100,000 children in Ethiopia’s Tigray face deadly hunger, says UN

The United Nations children's agency stated that on Friday that more than 100,000 children in Ethiopia's northern region of Tigray could suffer life-threatening malnutrition in the next 12 months, a 10-fold increase to normal numbers.

Featured image (File Pic)
Featured image (File Pic)

Ethiopia: The United Nations children’s agency stated that on Friday that more than 100,000 children in Ethiopia’s northern region of Tigray could suffer life-threatening malnutrition in the next 12 months, a 10-fold increase to normal numbers.

UNICEF spokesperson Marixie Mercado noted that one-in-two pregnant and breastfeeding women screened in Tigray were acutely malnourished.

“Our worst fears regarding the health and well-being of children… are being confirmed,” she said in a briefing in Geneva.

A spokesperson for the prime minister and a government task force on Tigray – where fighting among rebellious regional and federal forces have continued since November – did not immediately reply to requests for comment on UNICEF’s report.

Babies like 20-month-old Aammanuel Merhawi are undergoing the most. He is a 3rd below normal weight for his age. His burning eyes glisten, and his ribs are visible as he heaves, vomiting additional food fed through a nasal tube. All are symptoms of severe malnutrition.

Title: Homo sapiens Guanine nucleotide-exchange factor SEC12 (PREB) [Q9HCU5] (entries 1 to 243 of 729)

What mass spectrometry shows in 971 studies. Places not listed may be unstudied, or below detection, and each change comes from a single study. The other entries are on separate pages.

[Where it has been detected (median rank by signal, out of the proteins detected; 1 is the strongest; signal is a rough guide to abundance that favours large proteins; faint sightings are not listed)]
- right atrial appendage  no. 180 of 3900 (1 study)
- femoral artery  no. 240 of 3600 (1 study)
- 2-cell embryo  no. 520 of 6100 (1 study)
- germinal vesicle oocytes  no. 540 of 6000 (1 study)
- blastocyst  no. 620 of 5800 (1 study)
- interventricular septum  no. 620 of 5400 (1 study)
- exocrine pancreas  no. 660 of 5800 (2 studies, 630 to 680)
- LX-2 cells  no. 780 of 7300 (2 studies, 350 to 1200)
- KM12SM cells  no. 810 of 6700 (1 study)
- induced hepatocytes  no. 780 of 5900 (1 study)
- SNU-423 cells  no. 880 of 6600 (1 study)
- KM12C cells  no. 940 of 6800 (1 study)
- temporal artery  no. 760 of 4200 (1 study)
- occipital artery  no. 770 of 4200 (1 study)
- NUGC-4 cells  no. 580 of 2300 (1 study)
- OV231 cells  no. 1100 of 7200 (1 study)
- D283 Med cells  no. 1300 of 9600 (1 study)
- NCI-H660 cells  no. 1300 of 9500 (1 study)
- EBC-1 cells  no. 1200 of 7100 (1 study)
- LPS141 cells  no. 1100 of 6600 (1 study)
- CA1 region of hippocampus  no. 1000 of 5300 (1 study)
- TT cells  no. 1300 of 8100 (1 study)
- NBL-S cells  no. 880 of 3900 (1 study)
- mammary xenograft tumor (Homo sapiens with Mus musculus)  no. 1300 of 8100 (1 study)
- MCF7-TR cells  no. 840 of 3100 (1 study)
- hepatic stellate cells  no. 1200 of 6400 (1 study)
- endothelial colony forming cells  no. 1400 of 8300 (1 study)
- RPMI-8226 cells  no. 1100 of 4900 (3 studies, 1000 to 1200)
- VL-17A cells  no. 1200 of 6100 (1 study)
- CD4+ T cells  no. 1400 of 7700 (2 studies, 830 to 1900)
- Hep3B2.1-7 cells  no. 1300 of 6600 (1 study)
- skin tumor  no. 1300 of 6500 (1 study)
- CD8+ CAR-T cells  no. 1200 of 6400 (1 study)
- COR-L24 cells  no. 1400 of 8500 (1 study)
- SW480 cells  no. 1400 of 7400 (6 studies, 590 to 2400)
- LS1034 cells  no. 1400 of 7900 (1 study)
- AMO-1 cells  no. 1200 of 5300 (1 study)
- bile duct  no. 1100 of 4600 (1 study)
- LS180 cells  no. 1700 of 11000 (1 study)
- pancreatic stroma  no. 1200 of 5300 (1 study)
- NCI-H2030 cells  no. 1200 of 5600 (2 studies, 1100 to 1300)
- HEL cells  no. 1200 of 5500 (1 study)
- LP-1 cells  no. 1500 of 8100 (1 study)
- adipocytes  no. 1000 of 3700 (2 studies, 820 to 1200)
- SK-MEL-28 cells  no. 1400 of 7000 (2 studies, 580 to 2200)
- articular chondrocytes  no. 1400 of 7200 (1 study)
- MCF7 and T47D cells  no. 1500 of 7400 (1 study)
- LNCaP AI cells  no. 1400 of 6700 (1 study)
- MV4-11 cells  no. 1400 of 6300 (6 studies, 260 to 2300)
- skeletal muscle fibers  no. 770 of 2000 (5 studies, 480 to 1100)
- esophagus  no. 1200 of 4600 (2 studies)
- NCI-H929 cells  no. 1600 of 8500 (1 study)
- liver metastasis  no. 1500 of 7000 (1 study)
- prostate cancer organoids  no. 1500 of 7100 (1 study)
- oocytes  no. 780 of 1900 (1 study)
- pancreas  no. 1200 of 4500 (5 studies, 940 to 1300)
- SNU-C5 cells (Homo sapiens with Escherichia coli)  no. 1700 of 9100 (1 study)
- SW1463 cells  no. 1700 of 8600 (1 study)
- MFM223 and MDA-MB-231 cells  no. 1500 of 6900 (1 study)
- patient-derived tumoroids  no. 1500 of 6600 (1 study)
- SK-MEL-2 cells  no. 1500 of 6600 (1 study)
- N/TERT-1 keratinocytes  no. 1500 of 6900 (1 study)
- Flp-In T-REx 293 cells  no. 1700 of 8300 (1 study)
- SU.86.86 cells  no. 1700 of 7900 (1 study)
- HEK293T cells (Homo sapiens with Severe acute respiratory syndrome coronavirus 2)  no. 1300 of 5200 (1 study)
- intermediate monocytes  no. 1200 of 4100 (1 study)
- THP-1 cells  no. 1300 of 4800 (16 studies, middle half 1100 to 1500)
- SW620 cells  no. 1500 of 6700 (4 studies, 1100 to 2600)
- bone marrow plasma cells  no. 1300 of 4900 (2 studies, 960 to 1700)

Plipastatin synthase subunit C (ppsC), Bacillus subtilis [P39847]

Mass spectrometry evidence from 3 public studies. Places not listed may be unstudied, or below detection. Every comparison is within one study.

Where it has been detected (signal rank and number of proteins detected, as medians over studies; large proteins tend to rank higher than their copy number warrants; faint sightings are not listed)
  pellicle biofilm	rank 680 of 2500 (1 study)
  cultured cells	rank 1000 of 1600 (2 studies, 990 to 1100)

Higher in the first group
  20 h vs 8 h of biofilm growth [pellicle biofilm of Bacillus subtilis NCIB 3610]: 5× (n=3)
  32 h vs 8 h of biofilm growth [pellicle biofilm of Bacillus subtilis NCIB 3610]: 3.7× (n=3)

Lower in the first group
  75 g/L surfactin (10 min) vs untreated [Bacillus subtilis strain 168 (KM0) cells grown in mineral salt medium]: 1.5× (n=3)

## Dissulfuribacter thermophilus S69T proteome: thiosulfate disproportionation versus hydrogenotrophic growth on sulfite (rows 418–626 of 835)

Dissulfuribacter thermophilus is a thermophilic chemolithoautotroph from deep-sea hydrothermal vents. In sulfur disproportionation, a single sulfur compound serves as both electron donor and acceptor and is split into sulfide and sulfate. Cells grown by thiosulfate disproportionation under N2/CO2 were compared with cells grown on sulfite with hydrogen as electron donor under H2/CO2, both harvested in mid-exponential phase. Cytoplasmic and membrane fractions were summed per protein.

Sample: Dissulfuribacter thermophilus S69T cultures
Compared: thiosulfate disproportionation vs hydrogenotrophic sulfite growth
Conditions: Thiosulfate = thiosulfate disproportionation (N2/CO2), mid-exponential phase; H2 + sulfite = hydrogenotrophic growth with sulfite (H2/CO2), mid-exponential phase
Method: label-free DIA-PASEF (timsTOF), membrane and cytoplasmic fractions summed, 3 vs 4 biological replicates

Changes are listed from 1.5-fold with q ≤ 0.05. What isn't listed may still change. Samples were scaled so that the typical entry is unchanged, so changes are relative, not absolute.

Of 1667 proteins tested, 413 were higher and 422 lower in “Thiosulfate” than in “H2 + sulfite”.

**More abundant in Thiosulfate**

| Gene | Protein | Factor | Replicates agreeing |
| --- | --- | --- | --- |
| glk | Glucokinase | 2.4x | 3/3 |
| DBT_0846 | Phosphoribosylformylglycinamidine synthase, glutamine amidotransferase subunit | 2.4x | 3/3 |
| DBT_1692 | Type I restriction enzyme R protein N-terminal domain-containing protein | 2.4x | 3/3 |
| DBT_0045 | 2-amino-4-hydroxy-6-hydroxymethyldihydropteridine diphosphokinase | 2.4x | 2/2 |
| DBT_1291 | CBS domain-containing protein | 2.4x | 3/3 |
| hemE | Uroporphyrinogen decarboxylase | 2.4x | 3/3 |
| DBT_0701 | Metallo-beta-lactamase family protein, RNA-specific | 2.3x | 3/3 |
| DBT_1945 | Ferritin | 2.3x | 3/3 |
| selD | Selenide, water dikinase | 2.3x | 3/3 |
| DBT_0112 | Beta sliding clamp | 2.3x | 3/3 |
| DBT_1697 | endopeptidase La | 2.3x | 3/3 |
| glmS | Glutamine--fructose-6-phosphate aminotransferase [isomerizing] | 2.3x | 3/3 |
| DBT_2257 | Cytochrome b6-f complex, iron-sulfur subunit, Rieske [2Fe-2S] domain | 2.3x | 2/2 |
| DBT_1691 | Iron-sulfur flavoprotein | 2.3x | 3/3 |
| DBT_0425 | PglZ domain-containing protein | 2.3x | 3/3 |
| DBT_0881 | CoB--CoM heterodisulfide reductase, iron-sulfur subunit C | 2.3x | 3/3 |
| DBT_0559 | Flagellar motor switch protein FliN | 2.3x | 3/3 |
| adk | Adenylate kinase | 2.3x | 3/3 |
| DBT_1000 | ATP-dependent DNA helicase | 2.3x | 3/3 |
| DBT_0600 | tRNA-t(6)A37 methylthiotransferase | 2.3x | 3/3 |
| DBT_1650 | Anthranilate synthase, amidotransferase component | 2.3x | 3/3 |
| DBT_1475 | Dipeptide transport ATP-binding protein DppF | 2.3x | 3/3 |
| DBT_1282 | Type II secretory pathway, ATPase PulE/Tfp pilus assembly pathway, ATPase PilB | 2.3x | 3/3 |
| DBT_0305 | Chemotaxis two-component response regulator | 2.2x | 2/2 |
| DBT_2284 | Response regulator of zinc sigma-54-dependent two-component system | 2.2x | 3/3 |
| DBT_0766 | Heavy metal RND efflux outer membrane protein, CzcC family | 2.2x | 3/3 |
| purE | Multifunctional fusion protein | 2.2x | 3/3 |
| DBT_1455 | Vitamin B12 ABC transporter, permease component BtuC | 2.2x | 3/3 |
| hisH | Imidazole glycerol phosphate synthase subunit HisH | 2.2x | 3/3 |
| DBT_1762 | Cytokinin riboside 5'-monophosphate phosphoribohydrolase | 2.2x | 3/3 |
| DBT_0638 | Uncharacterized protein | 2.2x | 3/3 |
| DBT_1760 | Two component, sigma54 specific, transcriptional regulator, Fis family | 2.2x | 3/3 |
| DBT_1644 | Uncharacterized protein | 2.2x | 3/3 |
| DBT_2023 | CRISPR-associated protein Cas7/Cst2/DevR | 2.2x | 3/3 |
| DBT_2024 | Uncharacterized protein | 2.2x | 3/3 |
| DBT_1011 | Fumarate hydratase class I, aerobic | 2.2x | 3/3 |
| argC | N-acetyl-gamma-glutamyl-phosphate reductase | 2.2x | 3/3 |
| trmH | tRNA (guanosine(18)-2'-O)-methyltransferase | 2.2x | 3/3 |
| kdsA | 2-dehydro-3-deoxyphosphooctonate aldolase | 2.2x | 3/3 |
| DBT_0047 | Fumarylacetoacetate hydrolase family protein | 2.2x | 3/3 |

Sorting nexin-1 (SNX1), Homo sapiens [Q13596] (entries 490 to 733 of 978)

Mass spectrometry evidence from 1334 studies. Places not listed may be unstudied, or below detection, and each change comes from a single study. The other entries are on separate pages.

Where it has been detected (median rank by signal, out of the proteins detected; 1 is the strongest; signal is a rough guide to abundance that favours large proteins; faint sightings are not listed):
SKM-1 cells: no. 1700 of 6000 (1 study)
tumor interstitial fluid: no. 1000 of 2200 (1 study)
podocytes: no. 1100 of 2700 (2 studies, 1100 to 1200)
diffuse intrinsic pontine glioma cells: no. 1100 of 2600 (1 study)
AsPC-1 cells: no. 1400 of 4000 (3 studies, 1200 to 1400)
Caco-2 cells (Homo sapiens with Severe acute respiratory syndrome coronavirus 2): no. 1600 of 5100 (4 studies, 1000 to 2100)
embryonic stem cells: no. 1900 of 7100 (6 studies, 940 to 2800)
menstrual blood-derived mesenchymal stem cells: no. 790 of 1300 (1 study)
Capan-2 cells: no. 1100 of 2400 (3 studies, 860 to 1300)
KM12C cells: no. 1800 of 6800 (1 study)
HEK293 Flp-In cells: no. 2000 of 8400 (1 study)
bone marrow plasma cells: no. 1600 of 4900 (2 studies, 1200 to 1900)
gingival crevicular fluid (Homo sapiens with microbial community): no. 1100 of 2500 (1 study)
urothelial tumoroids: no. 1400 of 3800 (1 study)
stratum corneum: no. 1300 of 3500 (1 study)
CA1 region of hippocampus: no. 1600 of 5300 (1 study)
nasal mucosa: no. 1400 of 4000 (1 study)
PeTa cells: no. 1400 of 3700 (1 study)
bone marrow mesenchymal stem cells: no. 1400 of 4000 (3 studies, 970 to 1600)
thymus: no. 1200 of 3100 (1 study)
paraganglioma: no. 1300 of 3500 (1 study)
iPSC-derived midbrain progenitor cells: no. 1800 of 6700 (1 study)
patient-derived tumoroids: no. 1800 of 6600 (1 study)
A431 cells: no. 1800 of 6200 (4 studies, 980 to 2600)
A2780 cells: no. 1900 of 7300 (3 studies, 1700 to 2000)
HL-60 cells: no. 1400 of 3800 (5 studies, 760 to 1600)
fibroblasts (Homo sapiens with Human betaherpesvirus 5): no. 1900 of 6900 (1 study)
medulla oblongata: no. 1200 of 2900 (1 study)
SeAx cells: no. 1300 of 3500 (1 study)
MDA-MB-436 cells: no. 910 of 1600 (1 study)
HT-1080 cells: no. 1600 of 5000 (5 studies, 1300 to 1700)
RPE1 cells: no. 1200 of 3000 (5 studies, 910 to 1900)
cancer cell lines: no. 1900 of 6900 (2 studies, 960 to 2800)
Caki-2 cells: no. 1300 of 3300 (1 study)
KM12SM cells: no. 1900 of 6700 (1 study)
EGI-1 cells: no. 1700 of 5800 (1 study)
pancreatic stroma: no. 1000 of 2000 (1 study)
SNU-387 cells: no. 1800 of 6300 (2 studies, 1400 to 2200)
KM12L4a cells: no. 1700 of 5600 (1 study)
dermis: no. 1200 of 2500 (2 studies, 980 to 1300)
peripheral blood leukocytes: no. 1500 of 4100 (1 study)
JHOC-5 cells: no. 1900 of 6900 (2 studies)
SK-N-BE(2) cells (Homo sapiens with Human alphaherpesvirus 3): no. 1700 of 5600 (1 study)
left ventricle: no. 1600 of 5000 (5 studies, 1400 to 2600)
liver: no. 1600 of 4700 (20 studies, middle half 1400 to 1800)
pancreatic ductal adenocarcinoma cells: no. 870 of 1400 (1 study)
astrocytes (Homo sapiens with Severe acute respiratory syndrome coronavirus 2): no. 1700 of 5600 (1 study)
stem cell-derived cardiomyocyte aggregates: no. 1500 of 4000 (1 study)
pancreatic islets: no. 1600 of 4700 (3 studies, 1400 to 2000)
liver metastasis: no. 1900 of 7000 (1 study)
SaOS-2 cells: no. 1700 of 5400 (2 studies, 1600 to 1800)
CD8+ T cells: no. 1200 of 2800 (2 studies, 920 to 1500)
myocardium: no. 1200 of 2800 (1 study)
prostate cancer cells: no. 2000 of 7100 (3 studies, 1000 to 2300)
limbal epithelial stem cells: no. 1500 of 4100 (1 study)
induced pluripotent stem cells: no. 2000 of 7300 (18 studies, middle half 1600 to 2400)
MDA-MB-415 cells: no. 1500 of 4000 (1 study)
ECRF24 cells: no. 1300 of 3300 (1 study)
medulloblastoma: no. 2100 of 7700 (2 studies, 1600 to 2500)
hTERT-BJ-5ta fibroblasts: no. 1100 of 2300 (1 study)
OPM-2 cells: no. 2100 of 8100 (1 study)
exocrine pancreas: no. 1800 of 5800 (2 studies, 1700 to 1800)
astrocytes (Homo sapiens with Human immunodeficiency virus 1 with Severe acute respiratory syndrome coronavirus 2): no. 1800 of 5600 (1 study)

“My milk dried up,” his mother, Brkti Gebrehiwot, told a news agency at Wukro General Hospital in northern Tigray on July 11.

Helping agencies say they are about to run out of the formula used to treat 4,000 severely malnourished children every month.

At least 3 children have died in Wukro hospital since February, nurse Tsehaynesh Gebrehiwot said.

She gave their medical records: four-month-old Awet Gebreslassie weighed 2.6 kilogrammes (5.7 lb), a third of normal weight; one-year-old Robel Gebrezgiher weighed 2 kgs, less than a quarter of normal weight; and Kisanet Hogue, also a year old, weighed 5 kgs – just over half of normal weight. All died within days of admission.

In Adigrat General Hospital further north, New agency saw medical records confirming the death of three more malnourished children.

Doctors in both hospitals said they witnessed between four to 10 critically malnourished children monthly before the conflict erupted in November. Now numbers have higher than doubled.

The United Nations said that around 400,000 people live in famine conditions in Tigray, and more than 90 per cent of the residents need emergency food aid.